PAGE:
All your pictures, your conversations, everything—could be going to China’s Communist Party
It’s easier than ever for the Chinese Communist Party (CCP) to spy on you, your contacts, and all of your activity. If you thought that uninstalling a few controversial apps may solve the problem, think again.
More than 70 percent of the world’s cell phones are made in China, per a 2015 report in The Economist.
Most notorious are Huawei and ZTE phones, which the FBI, CIA, and NSA warned Americans against using in February.
The phones come with built-in spyware, which you cannot remove.
FBI Director Chris Wray said he is “deeply concerned about the risks of allowing any company or entity that is beholden to foreign governments that don’t share our values to gain positions of power inside our telecommunications networks,” reports CNBC.
For the average American, using one of these China-made cellphones surreptitiously aids the CCP, providing them “the capacity to maliciously modify or steal information. And it provides the capacity to conduct undetected espionage.”
You may not know, but you could already be a part of China’s massive database of Americans thanks to your smartphone.
It’s a matter of life or death for those in China
Regardless of the phone, so long as you are in China, your communications are monitored. If you say, type, upload, or publish anything deemed politically sensitive to the CCP, you could be in trouble very quickly.
If you texted or said the words “Truthfulness-Compassion-Tolerance” in Chinese “真善忍,” you could “disappear” not long after, and may never ever emerge.
“Truthfulness-Compassion-Tolerance” are the three main tenets of Falun Gong, a meditation practice that later became outlawed and persecuted after former Party Chief Jiang Zemin feared its popularity.
For more on China’s killing of Falun Gong for their organs, click here.
The same dangers apply if you said: Falun Gong, Falun Dafa, Tiananmen Square Massacre, Taiwan independence, forced organ harvesting, free Tibet, and so on.
The CCP uses technology to track down dissidents. This is one reason why Google’s willingness to get back into China with its controversial “Project Dragonfly,” a censored version of Google specifically tailored for Communist China, is facing huge backlash.
The concern is it could mean Google becomes complicit in the disappearance, torture, and murders of who knows how many people in the not-too-distant future under China’s totalitarian regime.
Anonymous I.T. expert’s warning
A Falun Gong practitioner who works in the I.T. Industry in China anonymously posted information in July, warning other Falun Gong practitioners about how their cellphones could endanger their lives. He could not reveal his identify for safety reasons.
For the CCP, monitoring its citizens became much easier with the advent of smartphones, and text messaging.
“Since accessing the internet with smart phones became widespread, the content that the CCP monitored, and their monitoring capabilities, increased exponentially,” he writes. “For example, the CCP is collecting information on:
• The mobile phone user’s location and travel routes.
• All the information input into applications, calls and text messages. All conversations and background voices can be converted into text.
• Pictures taken with phones – people in pictures can be identified through facial recognition software. The CCP can hack into the cameras and take additional pictures and videos.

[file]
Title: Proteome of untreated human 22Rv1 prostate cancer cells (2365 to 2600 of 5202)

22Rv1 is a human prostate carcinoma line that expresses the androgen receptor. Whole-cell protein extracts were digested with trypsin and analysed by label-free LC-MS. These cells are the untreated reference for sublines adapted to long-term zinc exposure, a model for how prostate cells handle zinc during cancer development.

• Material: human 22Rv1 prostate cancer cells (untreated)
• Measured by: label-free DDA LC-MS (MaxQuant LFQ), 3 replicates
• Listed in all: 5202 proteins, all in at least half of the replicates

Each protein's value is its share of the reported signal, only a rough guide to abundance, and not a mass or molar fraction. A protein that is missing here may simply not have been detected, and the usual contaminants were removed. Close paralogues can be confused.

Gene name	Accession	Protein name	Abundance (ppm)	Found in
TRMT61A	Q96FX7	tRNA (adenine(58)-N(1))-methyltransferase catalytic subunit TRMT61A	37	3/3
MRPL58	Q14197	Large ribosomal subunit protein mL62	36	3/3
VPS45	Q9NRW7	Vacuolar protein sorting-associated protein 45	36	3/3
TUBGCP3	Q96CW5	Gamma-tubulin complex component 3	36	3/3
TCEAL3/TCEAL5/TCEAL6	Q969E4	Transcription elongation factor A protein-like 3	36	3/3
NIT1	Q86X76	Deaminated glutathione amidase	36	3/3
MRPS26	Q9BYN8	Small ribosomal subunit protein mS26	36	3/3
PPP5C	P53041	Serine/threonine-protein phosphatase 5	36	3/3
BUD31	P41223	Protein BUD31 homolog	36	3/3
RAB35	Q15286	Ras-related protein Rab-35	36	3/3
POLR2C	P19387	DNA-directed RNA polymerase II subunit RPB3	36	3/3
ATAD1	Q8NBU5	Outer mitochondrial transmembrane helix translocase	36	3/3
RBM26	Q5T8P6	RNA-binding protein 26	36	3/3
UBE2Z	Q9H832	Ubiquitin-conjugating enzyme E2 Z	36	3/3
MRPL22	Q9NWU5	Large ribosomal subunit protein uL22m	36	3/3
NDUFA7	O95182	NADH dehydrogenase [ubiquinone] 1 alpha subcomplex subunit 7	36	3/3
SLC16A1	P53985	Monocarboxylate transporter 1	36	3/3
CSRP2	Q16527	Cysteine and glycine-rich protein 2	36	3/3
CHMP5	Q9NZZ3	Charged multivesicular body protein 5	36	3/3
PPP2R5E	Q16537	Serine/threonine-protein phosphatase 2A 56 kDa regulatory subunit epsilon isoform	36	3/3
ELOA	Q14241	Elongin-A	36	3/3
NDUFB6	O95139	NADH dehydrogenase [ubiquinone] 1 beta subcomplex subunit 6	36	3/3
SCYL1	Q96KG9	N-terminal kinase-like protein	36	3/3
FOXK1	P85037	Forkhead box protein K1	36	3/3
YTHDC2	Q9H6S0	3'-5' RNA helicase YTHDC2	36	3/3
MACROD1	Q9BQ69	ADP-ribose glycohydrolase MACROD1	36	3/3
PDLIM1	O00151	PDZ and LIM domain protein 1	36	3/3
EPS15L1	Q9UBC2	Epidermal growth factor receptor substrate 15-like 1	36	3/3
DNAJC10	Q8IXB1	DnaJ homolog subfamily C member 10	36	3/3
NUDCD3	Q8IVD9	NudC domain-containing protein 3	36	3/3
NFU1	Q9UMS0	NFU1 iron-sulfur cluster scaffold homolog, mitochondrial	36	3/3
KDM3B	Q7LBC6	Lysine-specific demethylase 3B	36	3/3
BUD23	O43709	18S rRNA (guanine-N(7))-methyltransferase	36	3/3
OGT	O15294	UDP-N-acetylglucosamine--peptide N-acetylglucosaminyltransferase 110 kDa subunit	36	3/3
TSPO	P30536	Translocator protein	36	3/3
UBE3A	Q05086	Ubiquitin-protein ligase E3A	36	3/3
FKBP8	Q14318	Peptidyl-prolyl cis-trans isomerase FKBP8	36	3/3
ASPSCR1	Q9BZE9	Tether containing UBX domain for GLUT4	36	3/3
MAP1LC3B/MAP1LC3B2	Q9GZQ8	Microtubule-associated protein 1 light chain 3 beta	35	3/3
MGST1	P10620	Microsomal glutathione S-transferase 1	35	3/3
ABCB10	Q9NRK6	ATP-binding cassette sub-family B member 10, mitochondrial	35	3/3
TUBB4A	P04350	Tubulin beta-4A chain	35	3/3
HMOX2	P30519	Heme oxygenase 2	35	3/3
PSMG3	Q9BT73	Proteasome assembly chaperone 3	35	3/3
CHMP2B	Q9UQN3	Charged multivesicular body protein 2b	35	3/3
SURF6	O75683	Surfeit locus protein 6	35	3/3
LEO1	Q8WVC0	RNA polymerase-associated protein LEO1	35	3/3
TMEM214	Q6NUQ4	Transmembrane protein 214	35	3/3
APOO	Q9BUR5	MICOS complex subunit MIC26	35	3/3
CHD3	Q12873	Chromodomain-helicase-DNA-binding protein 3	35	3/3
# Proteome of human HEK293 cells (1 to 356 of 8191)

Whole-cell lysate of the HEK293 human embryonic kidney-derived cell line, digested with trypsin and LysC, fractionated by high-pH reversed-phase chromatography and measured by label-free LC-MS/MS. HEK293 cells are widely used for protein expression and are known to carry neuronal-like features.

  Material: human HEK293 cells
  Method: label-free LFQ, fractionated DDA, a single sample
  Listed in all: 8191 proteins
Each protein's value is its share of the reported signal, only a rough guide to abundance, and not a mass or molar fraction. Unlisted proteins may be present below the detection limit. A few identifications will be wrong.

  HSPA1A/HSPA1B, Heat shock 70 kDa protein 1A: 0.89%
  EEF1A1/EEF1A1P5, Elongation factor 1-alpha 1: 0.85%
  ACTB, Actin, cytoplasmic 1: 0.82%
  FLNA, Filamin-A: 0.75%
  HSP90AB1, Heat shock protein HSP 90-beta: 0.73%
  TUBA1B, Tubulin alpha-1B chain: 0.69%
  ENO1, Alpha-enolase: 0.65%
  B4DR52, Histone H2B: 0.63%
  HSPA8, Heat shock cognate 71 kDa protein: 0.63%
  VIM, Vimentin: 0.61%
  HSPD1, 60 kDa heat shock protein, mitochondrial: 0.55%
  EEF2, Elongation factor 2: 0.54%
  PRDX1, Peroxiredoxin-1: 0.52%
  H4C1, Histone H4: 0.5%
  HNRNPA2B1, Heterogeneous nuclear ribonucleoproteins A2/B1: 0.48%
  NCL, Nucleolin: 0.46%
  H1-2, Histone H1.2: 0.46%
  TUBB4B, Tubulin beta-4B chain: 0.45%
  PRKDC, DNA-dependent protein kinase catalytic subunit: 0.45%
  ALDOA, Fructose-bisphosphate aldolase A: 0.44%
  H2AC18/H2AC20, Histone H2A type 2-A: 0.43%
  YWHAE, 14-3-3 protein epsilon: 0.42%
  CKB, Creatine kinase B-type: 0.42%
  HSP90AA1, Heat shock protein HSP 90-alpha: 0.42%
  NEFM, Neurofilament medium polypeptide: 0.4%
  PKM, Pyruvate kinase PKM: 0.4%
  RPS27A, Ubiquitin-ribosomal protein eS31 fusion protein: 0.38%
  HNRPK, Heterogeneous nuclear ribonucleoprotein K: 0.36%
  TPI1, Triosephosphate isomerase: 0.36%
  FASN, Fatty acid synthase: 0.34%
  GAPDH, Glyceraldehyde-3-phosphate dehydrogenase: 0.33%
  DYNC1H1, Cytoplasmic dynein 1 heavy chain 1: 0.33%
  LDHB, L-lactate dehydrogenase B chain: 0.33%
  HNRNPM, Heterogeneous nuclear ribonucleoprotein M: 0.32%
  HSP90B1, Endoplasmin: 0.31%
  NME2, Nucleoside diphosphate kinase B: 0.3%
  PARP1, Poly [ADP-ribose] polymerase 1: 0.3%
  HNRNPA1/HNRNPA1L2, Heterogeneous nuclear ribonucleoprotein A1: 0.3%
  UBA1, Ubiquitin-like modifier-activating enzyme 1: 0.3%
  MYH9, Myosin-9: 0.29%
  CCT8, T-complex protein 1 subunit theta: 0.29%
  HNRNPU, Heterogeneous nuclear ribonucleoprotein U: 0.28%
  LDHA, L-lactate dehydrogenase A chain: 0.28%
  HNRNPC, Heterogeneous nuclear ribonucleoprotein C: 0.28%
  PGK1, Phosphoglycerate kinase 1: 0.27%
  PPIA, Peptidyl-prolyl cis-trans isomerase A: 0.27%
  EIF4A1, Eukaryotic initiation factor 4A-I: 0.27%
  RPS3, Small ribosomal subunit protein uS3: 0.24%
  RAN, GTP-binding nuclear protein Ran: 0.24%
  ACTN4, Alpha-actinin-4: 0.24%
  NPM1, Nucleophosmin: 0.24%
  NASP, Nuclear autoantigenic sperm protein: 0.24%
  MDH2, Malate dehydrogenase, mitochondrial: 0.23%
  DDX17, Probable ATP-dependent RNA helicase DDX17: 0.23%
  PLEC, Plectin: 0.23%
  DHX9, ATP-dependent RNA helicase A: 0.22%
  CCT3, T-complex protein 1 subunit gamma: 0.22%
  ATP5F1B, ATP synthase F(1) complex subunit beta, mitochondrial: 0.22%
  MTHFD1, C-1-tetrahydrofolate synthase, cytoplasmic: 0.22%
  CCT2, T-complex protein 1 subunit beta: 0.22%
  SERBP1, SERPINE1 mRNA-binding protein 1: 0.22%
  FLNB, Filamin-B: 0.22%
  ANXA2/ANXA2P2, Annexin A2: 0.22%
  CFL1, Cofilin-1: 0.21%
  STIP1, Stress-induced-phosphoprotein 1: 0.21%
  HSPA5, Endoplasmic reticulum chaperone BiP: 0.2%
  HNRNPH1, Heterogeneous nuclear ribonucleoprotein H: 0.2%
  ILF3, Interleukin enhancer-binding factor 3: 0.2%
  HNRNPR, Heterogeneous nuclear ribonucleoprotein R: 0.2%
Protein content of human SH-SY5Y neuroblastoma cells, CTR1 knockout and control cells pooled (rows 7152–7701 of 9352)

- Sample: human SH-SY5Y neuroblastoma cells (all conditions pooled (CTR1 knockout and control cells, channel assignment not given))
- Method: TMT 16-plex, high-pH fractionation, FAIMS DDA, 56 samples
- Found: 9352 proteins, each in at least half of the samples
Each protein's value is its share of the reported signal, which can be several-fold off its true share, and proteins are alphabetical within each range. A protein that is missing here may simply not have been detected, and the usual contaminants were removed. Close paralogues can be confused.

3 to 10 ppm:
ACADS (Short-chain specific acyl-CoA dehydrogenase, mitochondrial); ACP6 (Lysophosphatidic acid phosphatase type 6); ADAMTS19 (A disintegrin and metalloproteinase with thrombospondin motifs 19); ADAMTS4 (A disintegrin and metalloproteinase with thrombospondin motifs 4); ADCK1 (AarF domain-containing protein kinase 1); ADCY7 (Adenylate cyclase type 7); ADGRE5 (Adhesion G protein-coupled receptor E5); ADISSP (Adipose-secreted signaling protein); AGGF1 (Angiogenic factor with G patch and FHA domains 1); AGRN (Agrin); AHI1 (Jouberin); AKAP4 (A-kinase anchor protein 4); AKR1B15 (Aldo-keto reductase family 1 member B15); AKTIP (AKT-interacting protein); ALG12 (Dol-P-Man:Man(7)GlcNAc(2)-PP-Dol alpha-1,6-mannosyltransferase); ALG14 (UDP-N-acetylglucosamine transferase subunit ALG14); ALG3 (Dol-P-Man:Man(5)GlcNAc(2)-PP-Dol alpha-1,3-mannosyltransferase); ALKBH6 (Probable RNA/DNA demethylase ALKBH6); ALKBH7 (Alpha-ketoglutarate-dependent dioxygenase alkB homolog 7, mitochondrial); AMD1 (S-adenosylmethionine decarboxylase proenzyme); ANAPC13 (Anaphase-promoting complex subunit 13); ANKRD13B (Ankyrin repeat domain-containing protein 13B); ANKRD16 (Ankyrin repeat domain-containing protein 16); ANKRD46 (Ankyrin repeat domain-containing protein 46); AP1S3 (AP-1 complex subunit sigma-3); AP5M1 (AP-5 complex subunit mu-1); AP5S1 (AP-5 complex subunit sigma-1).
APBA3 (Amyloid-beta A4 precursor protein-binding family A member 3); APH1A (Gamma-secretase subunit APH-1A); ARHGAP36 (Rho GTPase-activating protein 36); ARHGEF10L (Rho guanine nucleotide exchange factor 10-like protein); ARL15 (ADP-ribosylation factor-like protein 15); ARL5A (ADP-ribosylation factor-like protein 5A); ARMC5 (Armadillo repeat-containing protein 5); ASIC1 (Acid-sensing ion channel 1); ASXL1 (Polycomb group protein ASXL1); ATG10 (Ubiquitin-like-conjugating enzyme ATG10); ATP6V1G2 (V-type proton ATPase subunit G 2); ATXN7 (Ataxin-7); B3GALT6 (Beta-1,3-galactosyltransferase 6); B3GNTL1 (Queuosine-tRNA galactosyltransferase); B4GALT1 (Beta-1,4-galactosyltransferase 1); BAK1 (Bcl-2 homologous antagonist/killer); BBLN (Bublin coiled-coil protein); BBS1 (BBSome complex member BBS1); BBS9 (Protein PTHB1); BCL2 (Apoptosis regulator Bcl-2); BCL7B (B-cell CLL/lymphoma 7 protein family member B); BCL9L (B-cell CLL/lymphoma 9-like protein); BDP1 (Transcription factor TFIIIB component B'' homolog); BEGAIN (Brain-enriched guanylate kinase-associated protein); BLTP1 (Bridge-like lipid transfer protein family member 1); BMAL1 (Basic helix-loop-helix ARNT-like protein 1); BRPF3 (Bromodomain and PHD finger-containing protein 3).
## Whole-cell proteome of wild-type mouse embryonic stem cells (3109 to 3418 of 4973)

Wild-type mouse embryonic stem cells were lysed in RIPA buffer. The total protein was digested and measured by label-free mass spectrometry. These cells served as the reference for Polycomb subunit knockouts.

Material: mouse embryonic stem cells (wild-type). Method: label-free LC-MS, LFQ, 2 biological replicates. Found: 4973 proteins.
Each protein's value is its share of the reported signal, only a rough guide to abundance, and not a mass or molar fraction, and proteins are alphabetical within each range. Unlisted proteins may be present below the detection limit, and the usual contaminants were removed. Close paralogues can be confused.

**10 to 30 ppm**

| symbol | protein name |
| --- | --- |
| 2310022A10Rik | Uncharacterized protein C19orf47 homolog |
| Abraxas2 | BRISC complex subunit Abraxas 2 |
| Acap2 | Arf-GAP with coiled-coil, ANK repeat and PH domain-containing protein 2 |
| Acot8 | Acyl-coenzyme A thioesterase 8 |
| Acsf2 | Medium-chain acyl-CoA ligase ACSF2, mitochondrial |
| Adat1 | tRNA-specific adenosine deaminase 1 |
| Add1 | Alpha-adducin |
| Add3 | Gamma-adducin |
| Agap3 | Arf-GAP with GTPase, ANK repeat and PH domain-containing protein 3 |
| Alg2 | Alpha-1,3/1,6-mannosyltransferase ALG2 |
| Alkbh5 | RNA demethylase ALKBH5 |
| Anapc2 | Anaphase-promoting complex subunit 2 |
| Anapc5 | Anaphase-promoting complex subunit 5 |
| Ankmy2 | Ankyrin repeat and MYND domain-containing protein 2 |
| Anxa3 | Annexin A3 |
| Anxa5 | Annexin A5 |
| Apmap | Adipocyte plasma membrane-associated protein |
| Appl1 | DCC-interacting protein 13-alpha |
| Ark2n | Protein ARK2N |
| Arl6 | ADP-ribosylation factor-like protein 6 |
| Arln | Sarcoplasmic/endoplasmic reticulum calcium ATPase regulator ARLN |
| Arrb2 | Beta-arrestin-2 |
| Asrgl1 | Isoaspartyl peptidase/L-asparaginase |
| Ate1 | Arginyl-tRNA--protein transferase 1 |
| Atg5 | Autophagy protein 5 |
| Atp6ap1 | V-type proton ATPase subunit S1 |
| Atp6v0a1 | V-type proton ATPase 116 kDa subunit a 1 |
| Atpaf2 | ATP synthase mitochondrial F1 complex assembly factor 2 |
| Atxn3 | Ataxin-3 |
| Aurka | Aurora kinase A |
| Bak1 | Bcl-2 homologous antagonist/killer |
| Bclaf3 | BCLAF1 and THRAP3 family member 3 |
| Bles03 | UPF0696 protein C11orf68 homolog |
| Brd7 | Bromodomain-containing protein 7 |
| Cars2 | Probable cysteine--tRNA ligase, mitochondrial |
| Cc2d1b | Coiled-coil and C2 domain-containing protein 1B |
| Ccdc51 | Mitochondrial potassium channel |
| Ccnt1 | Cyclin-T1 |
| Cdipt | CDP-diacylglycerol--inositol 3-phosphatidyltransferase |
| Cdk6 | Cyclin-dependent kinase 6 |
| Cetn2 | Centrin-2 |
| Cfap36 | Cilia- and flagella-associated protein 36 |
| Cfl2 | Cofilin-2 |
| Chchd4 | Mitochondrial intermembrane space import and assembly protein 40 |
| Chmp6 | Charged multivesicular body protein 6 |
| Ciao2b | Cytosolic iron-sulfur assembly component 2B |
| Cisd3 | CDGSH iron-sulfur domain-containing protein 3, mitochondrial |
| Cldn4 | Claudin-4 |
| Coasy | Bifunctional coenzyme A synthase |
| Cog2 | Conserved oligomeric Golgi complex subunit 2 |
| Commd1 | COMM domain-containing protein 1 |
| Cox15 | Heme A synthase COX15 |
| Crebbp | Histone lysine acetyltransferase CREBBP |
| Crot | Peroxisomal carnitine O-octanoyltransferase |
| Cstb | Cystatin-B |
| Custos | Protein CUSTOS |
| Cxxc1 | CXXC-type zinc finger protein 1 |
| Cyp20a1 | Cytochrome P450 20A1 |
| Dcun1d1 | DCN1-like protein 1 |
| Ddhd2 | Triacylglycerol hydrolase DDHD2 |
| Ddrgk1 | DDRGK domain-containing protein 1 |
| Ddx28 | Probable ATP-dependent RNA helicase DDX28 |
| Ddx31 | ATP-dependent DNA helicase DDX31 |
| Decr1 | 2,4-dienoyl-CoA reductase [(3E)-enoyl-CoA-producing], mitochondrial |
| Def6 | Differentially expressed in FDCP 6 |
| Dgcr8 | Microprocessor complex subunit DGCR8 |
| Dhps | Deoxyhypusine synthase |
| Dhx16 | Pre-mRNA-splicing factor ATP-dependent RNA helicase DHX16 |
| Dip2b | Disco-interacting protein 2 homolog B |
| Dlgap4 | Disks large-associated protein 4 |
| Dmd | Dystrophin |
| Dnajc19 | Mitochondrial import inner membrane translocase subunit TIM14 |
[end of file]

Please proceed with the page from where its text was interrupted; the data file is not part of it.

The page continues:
• Fingerprints from the ‘unlock with fingerprint function.’
• Voice-prints – everyone has different biological sound features, just like fingerprints.
• Payment information – showing shopping habits, income and employment details.
• Chatting information – providing a sketch of a person’s thought process.
• Mobile phone browser and applications. This makes hacking and data collection easier.
• What websites, IP addresses and services you access.
• Contact information from address books.
• Health and lifestyle information.”
For the average citizen, knowing that the government is tracking all this information may be creepy, but for a Falun Gong practitioner, an ethnic Uyghur, Tibetan, or a political activist of some sort, it relates to their very lives.
“Never before in history has a regime had such a monitoring ability, but now the CCP has it.”
Your phone is a listening device, even when you’re not using it
He illustrates a scenario, whereby one does not have to be on a call, but the cellphone detects a “trigger word” in a person’s conversation. The cellphone is activated—even if it’s sitting idle on a table nearby or in your pocket—and voice recognition functions to record and send the entire conversation to the CCP.
“From then on, this cellphone is set for long-term monitoring, using the various aforementioned monitoring methods,” he writes. “Through the phone’s address book, call recording and chat software, the CCP then locates other practitioners to monitor.
He says that most of the latest cellphones are built with keyword wake-up functions. For Apple phones, this is the “Hi Siri” function, for Android cellphones, the “Hi Google” function.
Moreover, the CCP has ensured all phones are designed to have multiple wake-up words and phrases.
“Anyone who buys a cell phone in China is buying a device that enables the CCP to spy on him or her,” he confirms. “The phone comes with spying software that was installed at the factory. Thus, restoring the factory settings cannot solve the problem.”
You may think twice about China-made phones now.